“I never had a dog, but my dad did raise a wolf. Her name was Feather and she was a sweetheart. She loved children, especially the chewy ones. This is a photo of my dad reading to some school kids, Feather was there to protect him in case one of the little thugs tried to knife him. Feather had a scar on her nose from when she found out porcupines were indeed not made from pork. She called them Needle-Rats from then on… Feather also talked, but cursed a lot. RIP Feather 1995-2011”

 

Linda Nickerson, Office Manager
“This is my dog Abby.  She is 5 years old and was a rescue from the 9th ward in New Orleans.  She has two cat brothers (Coal and Stanley) to protect her!!”

 

Josh Spencer, SEO Manager
“All I have to contribute is my family’s Mini Australian Shepard. His name is Percy, and he cries so incessantly when he has to ride in the car that we have to feed him little doggie valiums to calm him down.”

 

Alex Dufresne, Jr. Editor
“This is my sister’s boxer, Balboa Seabiscuit, but we call him Bo for short. His hobbies include staring at interesting things off camera and relaxing on his private Yacht. He is also the reason I refer to Beau Runnells as “Human Beau” when talking to my family. I know I could just say “Dog Bo” instead, but that would be silly. “

 

Alison Pitre, Account Manager
“Meet Chuy, we rescued her from the streets of New Orleans about 4 years ago and she has had my heart from the first day I saw her. She is the sweetest little Chihuahua in the world! On a fat day, she is 5 lbs. She howls like a wolf and spins like a ballerina when excited. Meet Gidget, she is half Chihuahua and half Corgi. We adopted her from the SPCA 3 years ago. Don’t let her teddy bear good looks fool you…she will tear your face off. Meet Tchoupitoulas, we adopted her from the SPCA about 5 years ago. She is a pit bull mix. Tchoup likes to spend her days laying on the sofa watching Steve Harvey. She also likes to go for short walks on the levee. She loves playing with Chuy.  She is afraid of cats.”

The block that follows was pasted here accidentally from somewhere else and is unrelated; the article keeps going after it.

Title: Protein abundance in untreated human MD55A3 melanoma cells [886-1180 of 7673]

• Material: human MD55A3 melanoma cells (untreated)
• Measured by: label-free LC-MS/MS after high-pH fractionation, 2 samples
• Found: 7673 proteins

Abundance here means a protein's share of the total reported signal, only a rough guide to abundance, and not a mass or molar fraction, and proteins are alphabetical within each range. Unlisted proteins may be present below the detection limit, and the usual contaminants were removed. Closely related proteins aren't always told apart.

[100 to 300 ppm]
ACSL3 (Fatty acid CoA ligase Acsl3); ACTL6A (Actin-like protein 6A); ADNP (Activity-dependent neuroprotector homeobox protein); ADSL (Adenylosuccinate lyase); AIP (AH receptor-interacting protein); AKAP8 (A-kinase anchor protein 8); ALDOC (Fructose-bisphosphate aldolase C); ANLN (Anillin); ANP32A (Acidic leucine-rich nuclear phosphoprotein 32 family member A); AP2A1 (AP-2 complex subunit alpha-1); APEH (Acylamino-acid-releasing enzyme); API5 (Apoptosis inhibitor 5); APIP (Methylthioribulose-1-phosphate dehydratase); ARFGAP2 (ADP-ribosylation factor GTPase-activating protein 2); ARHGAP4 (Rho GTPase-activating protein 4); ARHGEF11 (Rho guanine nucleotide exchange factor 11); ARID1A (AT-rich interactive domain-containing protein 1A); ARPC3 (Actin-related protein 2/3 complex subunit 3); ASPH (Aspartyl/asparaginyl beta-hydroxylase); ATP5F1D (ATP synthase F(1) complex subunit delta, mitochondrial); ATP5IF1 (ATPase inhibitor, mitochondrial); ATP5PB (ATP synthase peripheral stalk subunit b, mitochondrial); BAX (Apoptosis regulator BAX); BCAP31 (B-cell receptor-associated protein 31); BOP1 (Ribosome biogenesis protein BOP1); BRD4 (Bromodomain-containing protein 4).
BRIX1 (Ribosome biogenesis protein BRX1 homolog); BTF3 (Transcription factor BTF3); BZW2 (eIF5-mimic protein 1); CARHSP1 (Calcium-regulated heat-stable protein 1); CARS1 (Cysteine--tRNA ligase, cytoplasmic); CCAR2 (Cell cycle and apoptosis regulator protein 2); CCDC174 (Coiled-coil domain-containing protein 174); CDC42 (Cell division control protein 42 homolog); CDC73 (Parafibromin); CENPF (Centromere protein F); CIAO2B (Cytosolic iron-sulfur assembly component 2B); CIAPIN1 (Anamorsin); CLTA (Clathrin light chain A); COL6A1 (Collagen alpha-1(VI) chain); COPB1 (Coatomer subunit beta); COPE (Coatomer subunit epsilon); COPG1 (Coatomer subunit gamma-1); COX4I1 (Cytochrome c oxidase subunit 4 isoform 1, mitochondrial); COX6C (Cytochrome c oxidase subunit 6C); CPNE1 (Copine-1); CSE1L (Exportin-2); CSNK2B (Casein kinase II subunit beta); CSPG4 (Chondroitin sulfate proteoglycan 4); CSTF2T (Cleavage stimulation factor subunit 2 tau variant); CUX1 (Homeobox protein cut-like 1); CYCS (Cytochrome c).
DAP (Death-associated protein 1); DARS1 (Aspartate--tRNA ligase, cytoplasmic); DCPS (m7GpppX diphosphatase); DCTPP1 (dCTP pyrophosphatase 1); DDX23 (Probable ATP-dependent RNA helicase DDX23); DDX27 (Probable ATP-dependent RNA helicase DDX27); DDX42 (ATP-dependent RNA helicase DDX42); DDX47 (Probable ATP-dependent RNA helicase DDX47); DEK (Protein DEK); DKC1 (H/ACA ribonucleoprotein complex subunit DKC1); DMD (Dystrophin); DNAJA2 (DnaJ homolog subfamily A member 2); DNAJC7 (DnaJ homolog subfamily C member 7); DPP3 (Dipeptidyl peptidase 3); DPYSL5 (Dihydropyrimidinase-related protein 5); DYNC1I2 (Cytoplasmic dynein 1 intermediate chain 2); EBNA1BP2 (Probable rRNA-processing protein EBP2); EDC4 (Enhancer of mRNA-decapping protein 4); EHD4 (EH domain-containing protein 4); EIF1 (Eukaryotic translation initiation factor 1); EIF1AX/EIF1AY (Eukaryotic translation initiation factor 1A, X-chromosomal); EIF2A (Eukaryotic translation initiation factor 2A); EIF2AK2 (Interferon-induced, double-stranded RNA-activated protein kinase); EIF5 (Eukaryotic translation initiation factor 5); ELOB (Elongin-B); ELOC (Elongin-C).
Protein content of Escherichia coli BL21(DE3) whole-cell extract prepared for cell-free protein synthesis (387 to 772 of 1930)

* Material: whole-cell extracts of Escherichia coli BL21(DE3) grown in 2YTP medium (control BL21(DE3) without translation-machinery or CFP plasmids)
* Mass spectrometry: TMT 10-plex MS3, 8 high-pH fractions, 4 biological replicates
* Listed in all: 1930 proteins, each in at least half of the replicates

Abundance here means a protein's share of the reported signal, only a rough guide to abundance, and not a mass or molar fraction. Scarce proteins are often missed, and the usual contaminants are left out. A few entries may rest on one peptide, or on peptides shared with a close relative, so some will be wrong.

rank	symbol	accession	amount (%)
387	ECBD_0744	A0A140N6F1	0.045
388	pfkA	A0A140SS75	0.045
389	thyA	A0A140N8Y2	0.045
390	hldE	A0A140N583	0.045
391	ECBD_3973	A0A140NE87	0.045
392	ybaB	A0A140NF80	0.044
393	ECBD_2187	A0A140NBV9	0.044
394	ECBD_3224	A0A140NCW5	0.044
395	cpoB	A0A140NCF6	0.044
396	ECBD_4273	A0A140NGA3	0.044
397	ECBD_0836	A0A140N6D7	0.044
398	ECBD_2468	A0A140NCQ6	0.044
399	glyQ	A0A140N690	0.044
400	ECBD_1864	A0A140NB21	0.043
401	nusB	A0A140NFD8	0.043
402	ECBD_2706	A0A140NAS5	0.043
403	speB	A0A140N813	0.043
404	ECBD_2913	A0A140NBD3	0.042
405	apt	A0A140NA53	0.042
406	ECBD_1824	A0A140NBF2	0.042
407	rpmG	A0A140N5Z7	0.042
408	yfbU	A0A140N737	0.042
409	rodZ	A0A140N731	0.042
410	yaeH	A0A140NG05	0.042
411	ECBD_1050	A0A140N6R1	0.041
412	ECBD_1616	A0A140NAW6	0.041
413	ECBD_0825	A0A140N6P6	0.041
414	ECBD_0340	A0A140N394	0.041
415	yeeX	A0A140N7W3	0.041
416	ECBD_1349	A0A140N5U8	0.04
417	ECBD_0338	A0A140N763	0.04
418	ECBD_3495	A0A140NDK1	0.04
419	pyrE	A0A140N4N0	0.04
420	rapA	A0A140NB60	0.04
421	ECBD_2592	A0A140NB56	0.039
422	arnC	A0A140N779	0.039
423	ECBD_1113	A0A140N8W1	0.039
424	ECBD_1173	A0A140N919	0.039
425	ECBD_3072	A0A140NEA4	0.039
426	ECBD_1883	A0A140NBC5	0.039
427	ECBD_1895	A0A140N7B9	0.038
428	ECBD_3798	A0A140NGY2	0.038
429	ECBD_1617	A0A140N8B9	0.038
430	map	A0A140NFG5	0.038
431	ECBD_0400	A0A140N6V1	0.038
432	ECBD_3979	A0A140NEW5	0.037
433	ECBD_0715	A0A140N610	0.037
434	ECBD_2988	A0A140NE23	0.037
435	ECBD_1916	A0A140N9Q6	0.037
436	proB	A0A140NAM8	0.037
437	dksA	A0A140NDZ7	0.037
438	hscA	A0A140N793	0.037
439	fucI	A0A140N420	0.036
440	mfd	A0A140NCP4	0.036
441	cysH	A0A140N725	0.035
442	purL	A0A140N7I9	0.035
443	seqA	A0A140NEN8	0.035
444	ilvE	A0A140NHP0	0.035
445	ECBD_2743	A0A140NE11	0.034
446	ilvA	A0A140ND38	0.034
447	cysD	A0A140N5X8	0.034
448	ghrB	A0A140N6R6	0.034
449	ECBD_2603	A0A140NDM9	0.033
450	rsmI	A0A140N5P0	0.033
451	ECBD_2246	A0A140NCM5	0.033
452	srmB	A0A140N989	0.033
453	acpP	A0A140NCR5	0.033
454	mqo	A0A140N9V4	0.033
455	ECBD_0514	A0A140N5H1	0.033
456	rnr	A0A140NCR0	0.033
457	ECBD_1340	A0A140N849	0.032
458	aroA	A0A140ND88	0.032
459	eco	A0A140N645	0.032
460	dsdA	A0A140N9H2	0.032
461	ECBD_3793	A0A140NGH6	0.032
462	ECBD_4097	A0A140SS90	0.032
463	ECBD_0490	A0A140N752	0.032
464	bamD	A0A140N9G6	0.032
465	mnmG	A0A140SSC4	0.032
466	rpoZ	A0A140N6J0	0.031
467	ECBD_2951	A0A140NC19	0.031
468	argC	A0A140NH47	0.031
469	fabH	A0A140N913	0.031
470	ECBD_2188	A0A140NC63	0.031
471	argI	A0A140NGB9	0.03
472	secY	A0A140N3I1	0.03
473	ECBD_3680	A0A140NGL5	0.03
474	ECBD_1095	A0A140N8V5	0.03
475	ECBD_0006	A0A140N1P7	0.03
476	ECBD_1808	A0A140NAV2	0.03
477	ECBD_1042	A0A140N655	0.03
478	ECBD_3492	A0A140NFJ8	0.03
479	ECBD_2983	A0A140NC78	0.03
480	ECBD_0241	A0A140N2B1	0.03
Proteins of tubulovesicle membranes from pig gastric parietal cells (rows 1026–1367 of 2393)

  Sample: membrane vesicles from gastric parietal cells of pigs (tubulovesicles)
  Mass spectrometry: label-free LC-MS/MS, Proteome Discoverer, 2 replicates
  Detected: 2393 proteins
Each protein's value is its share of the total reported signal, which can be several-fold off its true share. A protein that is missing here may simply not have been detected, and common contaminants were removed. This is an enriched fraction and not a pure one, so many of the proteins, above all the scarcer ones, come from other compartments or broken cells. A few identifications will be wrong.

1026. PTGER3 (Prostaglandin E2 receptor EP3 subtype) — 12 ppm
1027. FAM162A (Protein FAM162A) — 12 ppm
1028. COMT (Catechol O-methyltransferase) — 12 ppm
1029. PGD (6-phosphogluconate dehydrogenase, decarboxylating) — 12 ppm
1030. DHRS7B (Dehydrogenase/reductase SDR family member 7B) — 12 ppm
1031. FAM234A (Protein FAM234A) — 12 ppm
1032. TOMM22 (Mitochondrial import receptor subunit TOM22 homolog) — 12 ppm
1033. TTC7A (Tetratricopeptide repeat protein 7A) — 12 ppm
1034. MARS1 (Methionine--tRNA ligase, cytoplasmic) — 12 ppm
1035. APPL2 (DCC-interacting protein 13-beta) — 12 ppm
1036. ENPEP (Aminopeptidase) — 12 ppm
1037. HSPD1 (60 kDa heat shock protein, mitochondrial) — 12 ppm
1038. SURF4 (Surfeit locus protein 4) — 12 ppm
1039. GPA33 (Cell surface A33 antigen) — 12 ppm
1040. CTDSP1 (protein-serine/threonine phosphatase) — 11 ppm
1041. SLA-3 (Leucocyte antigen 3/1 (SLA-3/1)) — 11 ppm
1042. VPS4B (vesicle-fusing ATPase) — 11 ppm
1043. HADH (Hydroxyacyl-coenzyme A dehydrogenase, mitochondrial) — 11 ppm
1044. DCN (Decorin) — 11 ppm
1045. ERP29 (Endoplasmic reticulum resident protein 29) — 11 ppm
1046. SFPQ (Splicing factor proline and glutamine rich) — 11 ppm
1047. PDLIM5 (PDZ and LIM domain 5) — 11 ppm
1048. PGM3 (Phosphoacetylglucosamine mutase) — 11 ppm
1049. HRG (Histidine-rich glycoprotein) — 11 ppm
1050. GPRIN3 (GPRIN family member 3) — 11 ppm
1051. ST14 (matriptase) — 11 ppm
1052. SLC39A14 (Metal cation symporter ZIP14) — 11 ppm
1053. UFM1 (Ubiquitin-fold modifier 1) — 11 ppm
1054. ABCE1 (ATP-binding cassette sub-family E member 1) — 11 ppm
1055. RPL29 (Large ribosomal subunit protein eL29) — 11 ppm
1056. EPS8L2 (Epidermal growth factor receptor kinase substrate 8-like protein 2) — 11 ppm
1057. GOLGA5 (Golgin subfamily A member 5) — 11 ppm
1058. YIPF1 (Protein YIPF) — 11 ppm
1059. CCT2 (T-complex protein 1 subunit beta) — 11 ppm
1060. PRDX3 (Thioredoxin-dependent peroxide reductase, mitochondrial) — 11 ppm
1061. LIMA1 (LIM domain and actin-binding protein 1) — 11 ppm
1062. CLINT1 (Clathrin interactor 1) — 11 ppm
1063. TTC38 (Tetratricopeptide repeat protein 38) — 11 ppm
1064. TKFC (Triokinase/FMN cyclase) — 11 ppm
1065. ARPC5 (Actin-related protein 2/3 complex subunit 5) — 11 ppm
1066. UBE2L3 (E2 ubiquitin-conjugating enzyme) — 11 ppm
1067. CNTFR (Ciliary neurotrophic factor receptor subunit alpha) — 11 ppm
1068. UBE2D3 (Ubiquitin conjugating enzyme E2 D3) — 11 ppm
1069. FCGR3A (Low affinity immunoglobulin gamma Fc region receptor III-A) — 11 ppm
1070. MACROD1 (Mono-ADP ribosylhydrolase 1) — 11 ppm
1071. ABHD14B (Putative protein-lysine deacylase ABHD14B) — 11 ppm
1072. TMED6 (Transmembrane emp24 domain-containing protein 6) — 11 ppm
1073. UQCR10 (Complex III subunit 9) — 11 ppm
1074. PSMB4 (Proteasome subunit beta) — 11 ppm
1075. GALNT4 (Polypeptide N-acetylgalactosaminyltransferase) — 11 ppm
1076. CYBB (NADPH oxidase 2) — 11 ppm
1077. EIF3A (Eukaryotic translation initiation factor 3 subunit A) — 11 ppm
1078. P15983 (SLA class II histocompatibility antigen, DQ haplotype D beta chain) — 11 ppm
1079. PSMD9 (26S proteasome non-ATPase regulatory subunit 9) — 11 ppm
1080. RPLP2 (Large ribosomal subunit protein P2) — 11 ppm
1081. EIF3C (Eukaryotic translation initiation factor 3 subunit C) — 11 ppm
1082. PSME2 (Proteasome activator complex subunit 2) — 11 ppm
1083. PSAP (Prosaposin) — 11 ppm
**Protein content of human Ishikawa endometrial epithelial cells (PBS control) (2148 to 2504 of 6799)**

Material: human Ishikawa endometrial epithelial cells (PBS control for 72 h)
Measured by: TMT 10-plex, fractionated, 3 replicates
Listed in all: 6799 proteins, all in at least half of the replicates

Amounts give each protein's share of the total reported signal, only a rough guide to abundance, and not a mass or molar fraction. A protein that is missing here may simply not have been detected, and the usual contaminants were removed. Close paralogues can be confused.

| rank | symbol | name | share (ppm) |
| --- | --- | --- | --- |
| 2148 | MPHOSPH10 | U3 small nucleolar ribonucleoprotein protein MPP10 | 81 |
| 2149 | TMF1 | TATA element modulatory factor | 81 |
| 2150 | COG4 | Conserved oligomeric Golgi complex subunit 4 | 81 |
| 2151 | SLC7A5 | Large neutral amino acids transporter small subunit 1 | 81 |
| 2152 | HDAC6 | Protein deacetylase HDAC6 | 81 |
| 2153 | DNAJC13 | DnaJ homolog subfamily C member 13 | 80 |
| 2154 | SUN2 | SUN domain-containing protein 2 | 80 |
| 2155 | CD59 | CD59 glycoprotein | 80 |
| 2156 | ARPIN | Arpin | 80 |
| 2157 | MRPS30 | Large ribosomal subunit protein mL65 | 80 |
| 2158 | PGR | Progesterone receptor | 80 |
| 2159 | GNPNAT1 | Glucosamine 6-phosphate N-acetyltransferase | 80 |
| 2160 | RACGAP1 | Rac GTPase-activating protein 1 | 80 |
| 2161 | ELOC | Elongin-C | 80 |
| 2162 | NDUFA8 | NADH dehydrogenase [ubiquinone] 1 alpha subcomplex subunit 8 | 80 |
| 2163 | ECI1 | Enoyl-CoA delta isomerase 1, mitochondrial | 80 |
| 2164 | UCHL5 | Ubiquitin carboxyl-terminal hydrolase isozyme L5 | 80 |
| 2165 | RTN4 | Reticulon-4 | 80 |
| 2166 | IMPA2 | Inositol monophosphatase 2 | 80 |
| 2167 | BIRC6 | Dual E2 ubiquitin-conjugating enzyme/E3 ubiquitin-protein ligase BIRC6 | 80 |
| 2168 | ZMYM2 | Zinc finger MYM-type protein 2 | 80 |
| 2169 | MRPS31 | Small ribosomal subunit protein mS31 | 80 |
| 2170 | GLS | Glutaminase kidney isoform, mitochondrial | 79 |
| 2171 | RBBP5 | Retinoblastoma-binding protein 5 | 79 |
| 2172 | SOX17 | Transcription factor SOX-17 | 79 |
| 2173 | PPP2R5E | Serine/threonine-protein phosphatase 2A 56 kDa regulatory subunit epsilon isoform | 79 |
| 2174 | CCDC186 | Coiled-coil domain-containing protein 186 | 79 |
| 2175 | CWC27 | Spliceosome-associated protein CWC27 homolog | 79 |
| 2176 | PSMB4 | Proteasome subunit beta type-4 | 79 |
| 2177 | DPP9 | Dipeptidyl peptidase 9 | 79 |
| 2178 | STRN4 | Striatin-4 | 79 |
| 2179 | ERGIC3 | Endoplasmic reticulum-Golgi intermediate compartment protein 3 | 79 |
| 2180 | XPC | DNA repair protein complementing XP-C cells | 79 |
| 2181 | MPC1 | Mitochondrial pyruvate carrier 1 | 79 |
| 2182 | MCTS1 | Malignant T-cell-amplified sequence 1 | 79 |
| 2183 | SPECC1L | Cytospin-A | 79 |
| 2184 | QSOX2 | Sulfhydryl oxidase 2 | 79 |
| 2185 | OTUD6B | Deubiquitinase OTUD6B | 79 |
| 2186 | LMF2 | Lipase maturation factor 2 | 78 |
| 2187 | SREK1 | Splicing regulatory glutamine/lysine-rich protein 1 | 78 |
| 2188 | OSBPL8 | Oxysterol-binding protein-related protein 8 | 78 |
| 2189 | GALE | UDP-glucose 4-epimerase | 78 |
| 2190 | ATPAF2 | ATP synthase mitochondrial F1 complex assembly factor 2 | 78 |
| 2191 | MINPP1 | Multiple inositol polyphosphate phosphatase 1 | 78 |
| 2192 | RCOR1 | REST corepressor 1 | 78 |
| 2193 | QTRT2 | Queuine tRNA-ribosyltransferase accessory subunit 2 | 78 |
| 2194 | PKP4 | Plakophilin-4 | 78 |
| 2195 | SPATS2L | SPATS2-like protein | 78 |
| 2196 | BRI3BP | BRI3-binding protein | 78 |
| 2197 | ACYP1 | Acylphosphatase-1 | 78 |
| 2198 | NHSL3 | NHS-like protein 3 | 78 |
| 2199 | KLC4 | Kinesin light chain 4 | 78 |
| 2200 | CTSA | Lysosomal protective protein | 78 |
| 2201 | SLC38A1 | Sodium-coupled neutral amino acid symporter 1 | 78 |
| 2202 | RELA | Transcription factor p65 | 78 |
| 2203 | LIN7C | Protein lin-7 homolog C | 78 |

Emily Kranz, Media Assistant
“This is Dexter. He’s a 2 1/2-year-old Shih Tzu. His hobbies include indulging on treats, chasing frisbees that are bigger than he his, and pretending he’s from Endor by rocking his Ewok costume.”

 

Danielle Doty, Social Media Manager
“Spooky and Savage were the only two in their litter. They are long haired dachshunds who are inseparable and love to get into trouble. I originally planned only to adopt one, but then I came home with two puppies. Oops! Spooky is full of energy and always up for an adventure, whereas Savage is patient and gentle (except with lizards).”

 

Chase Treadway, Web Developer
“This is Delta, AKA ‘Hot mess’. AKA ‘That’s not your food.’ AKA ‘no ma’am.’ AKA ‘I’m sorry, my child is a con artist, and I’m not responsible for those genes'”
Social Media

MySpace’s Decline into Facebook’s Uprising

Move over Tom! Oh, hi, Mark!

Long before you were on Facebook, there was a site that many of us had a space on that was just for us. It was appropriately named MySpace, and everyone quickly jumped on board to have one. In the spring of 2008, MySpace was the top social media site in the world. In April of that same year, Facebook grabbed the lead and never looked back. Over the next three years, Myspace would lose over forty million unique visitors per month, lose both of its co-founders, and lay off most of their staff.

How did this happen so fast?

First things first, it’s important to know why and how MySpace started. In 2003, MySpace was created by people in the entertainment industry, not by technology experts and therefore could not innovate at the pace that they needed to compete.  However, MySpace was greatly influential in the music industry. In late 2003, Fin Leavell encoded his music into a myspace profile, becoming the first MySpace musician. Shortly after MySpace was sold to Rupert Murdoch, the owner of Fox News and 20th Century Fox, they launched a record label: MySpace Records. The record label was made to discover unknown talent on MySpace Music. Some well-known singers such as Lily Allen, Owl City, Hollywood Undead, Sean Kingston, and Arctic Monkeys rose to fame through myspace.

Although Rupert’s idea of incorporating a record label with MySpace was a smart business move, Rupert had an old school way of thought and is said to be a major contributor to the fall of MySpace. Critics claim that MySpace failed to execute the product development by not copying Facebook in design quickly after Facebook launched.

Facebook let third-party developers create apps on the site in 2007 while MySpace held tight to the notion that it would be able to create its own products. This strategy slowed down the process tremendously for MySpace to stay on top of the ever changing market. The former head of MySpace, Mike Jones, has stated that MySpace put up barriers to user enjoyment by forcing members to use anonymous pseudonyms in the place of their real identities, where Facebook encouraged members to use their real names.